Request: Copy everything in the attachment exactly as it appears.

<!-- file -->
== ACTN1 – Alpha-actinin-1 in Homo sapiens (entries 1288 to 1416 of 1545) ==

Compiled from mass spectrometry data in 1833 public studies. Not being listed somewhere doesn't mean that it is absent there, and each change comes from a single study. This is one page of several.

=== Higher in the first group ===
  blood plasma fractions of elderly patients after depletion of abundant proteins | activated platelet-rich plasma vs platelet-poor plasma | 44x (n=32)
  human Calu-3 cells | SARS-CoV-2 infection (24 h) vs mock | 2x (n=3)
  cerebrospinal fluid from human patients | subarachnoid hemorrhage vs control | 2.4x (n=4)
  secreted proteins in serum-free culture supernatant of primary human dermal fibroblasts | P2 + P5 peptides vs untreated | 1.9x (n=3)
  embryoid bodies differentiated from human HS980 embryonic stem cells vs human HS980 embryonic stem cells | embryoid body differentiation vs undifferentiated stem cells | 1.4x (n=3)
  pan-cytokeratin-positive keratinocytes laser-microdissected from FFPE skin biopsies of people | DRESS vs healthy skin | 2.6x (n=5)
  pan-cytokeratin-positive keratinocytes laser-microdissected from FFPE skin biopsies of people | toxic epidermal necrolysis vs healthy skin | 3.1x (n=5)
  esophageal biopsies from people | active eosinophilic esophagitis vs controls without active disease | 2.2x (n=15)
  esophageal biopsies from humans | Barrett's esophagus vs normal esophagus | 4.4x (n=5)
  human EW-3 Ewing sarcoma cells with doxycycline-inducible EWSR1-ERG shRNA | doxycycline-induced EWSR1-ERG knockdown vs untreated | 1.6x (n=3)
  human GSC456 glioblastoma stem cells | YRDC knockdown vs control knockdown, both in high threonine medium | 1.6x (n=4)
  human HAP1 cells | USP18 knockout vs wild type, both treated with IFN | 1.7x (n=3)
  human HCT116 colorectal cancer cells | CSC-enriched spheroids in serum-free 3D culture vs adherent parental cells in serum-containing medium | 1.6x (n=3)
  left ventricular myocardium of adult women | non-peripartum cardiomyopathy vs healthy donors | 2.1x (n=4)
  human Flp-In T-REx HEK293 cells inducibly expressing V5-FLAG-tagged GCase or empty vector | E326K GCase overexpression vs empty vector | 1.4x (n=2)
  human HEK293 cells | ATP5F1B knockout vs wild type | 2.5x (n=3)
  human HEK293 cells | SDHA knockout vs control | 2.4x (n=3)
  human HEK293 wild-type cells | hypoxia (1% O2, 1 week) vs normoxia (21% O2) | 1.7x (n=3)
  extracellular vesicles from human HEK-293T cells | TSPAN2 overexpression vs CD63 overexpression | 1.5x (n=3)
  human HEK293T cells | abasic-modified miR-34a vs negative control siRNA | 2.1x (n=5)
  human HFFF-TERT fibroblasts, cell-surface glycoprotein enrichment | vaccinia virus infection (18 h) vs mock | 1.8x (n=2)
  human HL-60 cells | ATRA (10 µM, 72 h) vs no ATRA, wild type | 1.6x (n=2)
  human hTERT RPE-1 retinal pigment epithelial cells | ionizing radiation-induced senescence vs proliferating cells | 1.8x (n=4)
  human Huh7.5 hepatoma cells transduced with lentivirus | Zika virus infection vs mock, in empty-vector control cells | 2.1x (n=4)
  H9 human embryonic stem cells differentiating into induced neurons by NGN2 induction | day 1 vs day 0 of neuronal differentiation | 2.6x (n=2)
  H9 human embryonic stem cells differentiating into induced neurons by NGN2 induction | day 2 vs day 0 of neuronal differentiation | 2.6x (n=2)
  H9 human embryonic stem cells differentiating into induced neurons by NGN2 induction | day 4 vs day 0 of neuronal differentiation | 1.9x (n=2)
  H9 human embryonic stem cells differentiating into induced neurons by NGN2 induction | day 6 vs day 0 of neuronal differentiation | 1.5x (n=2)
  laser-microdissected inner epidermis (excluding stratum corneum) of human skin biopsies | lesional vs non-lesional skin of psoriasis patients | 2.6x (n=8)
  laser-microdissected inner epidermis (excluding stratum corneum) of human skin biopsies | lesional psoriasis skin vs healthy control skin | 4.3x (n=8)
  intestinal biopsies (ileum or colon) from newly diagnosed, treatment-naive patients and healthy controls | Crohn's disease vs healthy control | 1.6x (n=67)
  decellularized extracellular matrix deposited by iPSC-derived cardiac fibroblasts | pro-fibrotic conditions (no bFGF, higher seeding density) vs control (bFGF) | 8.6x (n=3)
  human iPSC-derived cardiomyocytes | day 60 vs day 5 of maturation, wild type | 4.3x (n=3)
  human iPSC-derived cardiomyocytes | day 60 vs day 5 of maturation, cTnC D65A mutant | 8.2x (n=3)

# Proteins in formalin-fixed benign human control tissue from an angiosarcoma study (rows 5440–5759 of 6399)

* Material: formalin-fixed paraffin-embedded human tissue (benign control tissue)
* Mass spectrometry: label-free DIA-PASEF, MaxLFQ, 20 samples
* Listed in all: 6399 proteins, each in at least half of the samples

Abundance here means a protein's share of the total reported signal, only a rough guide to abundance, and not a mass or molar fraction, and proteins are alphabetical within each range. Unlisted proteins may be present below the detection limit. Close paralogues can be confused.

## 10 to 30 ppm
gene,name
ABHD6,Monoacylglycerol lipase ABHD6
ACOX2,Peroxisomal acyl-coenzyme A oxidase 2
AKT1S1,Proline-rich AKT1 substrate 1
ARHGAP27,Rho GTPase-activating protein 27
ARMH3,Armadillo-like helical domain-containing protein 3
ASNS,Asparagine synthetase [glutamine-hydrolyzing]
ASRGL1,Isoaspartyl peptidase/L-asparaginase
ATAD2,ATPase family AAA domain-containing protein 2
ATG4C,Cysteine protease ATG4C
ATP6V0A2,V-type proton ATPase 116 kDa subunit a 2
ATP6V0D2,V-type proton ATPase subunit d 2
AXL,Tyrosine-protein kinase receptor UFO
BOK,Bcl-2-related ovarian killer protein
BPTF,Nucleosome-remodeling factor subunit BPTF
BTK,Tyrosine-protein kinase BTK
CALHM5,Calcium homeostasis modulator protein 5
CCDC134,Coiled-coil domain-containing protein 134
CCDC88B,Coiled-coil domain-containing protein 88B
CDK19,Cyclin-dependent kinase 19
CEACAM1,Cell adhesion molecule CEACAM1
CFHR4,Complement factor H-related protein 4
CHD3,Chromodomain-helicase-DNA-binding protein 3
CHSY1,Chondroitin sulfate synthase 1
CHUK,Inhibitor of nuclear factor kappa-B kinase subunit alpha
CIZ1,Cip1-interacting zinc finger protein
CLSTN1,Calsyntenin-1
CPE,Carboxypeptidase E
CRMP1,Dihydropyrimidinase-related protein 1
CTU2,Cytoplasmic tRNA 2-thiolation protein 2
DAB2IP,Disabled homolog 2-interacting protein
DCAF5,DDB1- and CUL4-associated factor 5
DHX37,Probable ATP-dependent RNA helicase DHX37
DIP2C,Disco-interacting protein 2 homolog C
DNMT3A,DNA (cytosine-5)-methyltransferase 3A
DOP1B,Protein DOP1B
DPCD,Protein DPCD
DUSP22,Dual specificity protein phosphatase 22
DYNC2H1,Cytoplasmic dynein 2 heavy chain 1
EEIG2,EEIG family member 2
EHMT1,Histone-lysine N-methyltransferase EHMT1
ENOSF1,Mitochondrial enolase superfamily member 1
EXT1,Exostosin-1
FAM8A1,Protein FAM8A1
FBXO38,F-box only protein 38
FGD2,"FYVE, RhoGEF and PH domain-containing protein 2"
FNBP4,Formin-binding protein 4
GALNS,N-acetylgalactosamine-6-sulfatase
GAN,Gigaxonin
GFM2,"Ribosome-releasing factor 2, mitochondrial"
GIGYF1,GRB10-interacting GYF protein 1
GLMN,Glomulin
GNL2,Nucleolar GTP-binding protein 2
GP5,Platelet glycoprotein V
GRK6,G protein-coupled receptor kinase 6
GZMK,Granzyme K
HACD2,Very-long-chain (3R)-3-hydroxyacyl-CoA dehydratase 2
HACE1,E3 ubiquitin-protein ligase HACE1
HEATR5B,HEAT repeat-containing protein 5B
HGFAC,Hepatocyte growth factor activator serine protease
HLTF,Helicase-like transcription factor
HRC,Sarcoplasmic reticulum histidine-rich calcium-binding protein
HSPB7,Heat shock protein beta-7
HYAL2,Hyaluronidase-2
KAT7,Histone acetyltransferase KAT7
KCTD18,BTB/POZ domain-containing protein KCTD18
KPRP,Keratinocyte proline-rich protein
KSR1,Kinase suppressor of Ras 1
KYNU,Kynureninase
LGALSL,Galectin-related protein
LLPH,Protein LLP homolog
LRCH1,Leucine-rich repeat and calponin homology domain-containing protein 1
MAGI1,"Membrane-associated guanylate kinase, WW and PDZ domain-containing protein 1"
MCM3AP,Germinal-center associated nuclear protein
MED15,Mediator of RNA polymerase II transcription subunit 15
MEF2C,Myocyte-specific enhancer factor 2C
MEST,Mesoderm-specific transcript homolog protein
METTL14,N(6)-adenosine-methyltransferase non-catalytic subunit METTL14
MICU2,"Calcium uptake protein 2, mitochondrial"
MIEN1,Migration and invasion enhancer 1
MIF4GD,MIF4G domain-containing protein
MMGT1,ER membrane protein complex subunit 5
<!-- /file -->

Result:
== ACTN1 – Alpha-actinin-1 in Homo sapiens (entries 1288 to 1416 of 1545) ==

Compiled from mass spectrometry data in 1833 public studies. Not being listed somewhere doesn't mean that it is absent there, and each change comes from a single study. This is one page of several.

=== Higher in the first group ===
  blood plasma fractions of elderly patients after depletion of abundant proteins | activated platelet-rich plasma vs platelet-poor plasma | 44x (n=32)
  human Calu-3 cells | SARS-CoV-2 infection (24 h) vs mock | 2x (n=3)
  cerebrospinal fluid from human patients | subarachnoid hemorrhage vs control | 2.4x (n=4)
  secreted proteins in serum-free culture supernatant of primary human dermal fibroblasts | P2 + P5 peptides vs untreated | 1.9x (n=3)
  embryoid bodies differentiated from human HS980 embryonic stem cells vs human HS980 embryonic stem cells | embryoid body differentiation vs undifferentiated stem cells | 1.4x (n=3)
  pan-cytokeratin-positive keratinocytes laser-microdissected from FFPE skin biopsies of people | DRESS vs healthy skin | 2.6x (n=5)
  pan-cytokeratin-positive keratinocytes laser-microdissected from FFPE skin biopsies of people | toxic epidermal necrolysis vs healthy skin | 3.1x (n=5)
  esophageal biopsies from people | active eosinophilic esophagitis vs controls without active disease | 2.2x (n=15)
  esophageal biopsies from humans | Barrett's esophagus vs normal esophagus | 4.4x (n=5)
  human EW-3 Ewing sarcoma cells with doxycycline-inducible EWSR1-ERG shRNA | doxycycline-induced EWSR1-ERG knockdown vs untreated | 1.6x (n=3)
  human GSC456 glioblastoma stem cells | YRDC knockdown vs control knockdown, both in high threonine medium | 1.6x (n=4)
  human HAP1 cells | USP18 knockout vs wild type, both treated with IFN | 1.7x (n=3)
  human HCT116 colorectal cancer cells | CSC-enriched spheroids in serum-free 3D culture vs adherent parental cells in serum-containing medium | 1.6x (n=3)
  left ventricular myocardium of adult women | non-peripartum cardiomyopathy vs healthy donors | 2.1x (n=4)
  human Flp-In T-REx HEK293 cells inducibly expressing V5-FLAG-tagged GCase or empty vector | E326K GCase overexpression vs empty vector | 1.4x (n=2)
  human HEK293 cells | ATP5F1B knockout vs wild type | 2.5x (n=3)
  human HEK293 cells | SDHA knockout vs control | 2.4x (n=3)
  human HEK293 wild-type cells | hypoxia (1% O2, 1 week) vs normoxia (21% O2) | 1.7x (n=3)
  extracellular vesicles from human HEK-293T cells | TSPAN2 overexpression vs CD63 overexpression | 1.5x (n=3)
  human HEK293T cells | abasic-modified miR-34a vs negative control siRNA | 2.1x (n=5)
  human HFFF-TERT fibroblasts, cell-surface glycoprotein enrichment | vaccinia virus infection (18 h) vs mock | 1.8x (n=2)
  human HL-60 cells | ATRA (10 µM, 72 h) vs no ATRA, wild type | 1.6x (n=2)
  human hTERT RPE-1 retinal pigment epithelial cells | ionizing radiation-induced senescence vs proliferating cells | 1.8x (n=4)
  human Huh7.5 hepatoma cells transduced with lentivirus | Zika virus infection vs mock, in empty-vector control cells | 2.1x (n=4)
  H9 human embryonic stem cells differentiating into induced neurons by NGN2 induction | day 1 vs day 0 of neuronal differentiation | 2.6x (n=2)
  H9 human embryonic stem cells differentiating into induced neurons by NGN2 induction | day 2 vs day 0 of neuronal differentiation | 2.6x (n=2)
  H9 human embryonic stem cells differentiating into induced neurons by NGN2 induction | day 4 vs day 0 of neuronal differentiation | 1.9x (n=2)
  H9 human embryonic stem cells differentiating into induced neurons by NGN2 induction | day 6 vs day 0 of neuronal differentiation | 1.5x (n=2)
  laser-microdissected inner epidermis (excluding stratum corneum) of human skin biopsies | lesional vs non-lesional skin of psoriasis patients | 2.6x (n=8)
  laser-microdissected inner epidermis (excluding stratum corneum) of human skin biopsies | lesional psoriasis skin vs healthy control skin | 4.3x (n=8)
  intestinal biopsies (ileum or colon) from newly diagnosed, treatment-naive patients and healthy controls | Crohn's disease vs healthy control | 1.6x (n=67)
  decellularized extracellular matrix deposited by iPSC-derived cardiac fibroblasts | pro-fibrotic conditions (no bFGF, higher seeding density) vs control (bFGF) | 8.6x (n=3)
  human iPSC-derived cardiomyocytes | day 60 vs day 5 of maturation, wild type | 4.3x (n=3)
  human iPSC-derived cardiomyocytes | day 60 vs day 5 of maturation, cTnC D65A mutant | 8.2x (n=3)

# Proteins in formalin-fixed benign human control tissue from an angiosarcoma study (rows 5440–5759 of 6399)

* Material: formalin-fixed paraffin-embedded human tissue (benign control tissue)
* Mass spectrometry: label-free DIA-PASEF, MaxLFQ, 20 samples
* Listed in all: 6399 proteins, each in at least half of the samples

Abundance here means a protein's share of the total reported signal, only a rough guide to abundance, and not a mass or molar fraction, and proteins are alphabetical within each range. Unlisted proteins may be present below the detection limit. Close paralogues can be confused.

## 10 to 30 ppm
gene,name
ABHD6,Monoacylglycerol lipase ABHD6
ACOX2,Peroxisomal acyl-coenzyme A oxidase 2
AKT1S1,Proline-rich AKT1 substrate 1
ARHGAP27,Rho GTPase-activating protein 27
ARMH3,Armadillo-like helical domain-containing protein 3
ASNS,Asparagine synthetase [glutamine-hydrolyzing]
ASRGL1,Isoaspartyl peptidase/L-asparaginase
ATAD2,ATPase family AAA domain-containing protein 2
ATG4C,Cysteine protease ATG4C
ATP6V0A2,V-type proton ATPase 116 kDa subunit a 2
ATP6V0D2,V-type proton ATPase subunit d 2
AXL,Tyrosine-protein kinase receptor UFO
BOK,Bcl-2-related ovarian killer protein
BPTF,Nucleosome-remodeling factor subunit BPTF
BTK,Tyrosine-protein kinase BTK
CALHM5,Calcium homeostasis modulator protein 5
CCDC134,Coiled-coil domain-containing protein 134
CCDC88B,Coiled-coil domain-containing protein 88B
CDK19,Cyclin-dependent kinase 19
CEACAM1,Cell adhesion molecule CEACAM1
CFHR4,Complement factor H-related protein 4
CHD3,Chromodomain-helicase-DNA-binding protein 3
CHSY1,Chondroitin sulfate synthase 1
CHUK,Inhibitor of nuclear factor kappa-B kinase subunit alpha
CIZ1,Cip1-interacting zinc finger protein
CLSTN1,Calsyntenin-1
CPE,Carboxypeptidase E
CRMP1,Dihydropyrimidinase-related protein 1
CTU2,Cytoplasmic tRNA 2-thiolation protein 2
DAB2IP,Disabled homolog 2-interacting protein
DCAF5,DDB1- and CUL4-associated factor 5
DHX37,Probable ATP-dependent RNA helicase DHX37
DIP2C,Disco-interacting protein 2 homolog C
DNMT3A,DNA (cytosine-5)-methyltransferase 3A
DOP1B,Protein DOP1B
DPCD,Protein DPCD
DUSP22,Dual specificity protein phosphatase 22
DYNC2H1,Cytoplasmic dynein 2 heavy chain 1
EEIG2,EEIG family member 2
EHMT1,Histone-lysine N-methyltransferase EHMT1
ENOSF1,Mitochondrial enolase superfamily member 1
EXT1,Exostosin-1
FAM8A1,Protein FAM8A1
FBXO38,F-box only protein 38
FGD2,"FYVE, RhoGEF and PH domain-containing protein 2"
FNBP4,Formin-binding protein 4
GALNS,N-acetylgalactosamine-6-sulfatase
GAN,Gigaxonin
GFM2,"Ribosome-releasing factor 2, mitochondrial"
GIGYF1,GRB10-interacting GYF protein 1
GLMN,Glomulin
GNL2,Nucleolar GTP-binding protein 2
GP5,Platelet glycoprotein V
GRK6,G protein-coupled receptor kinase 6
GZMK,Granzyme K
HACD2,Very-long-chain (3R)-3-hydroxyacyl-CoA dehydratase 2
HACE1,E3 ubiquitin-protein ligase HACE1
HEATR5B,HEAT repeat-containing protein 5B
HGFAC,Hepatocyte growth factor activator serine protease
HLTF,Helicase-like transcription factor
HRC,Sarcoplasmic reticulum histidine-rich calcium-binding protein
HSPB7,Heat shock protein beta-7
HYAL2,Hyaluronidase-2
KAT7,Histone acetyltransferase KAT7
KCTD18,BTB/POZ domain-containing protein KCTD18
KPRP,Keratinocyte proline-rich protein
KSR1,Kinase suppressor of Ras 1
KYNU,Kynureninase
LGALSL,Galectin-related protein
LLPH,Protein LLP homolog
LRCH1,Leucine-rich repeat and calponin homology domain-containing protein 1
MAGI1,"Membrane-associated guanylate kinase, WW and PDZ domain-containing protein 1"
MCM3AP,Germinal-center associated nuclear protein
MED15,Mediator of RNA polymerase II transcription subunit 15
MEF2C,Myocyte-specific enhancer factor 2C
MEST,Mesoderm-specific transcript homolog protein
METTL14,N(6)-adenosine-methyltransferase non-catalytic subunit METTL14
MICU2,"Calcium uptake protein 2, mitochondrial"
MIEN1,Migration and invasion enhancer 1
MIF4GD,MIF4G domain-containing protein
MMGT1,ER membrane protein complex subunit 5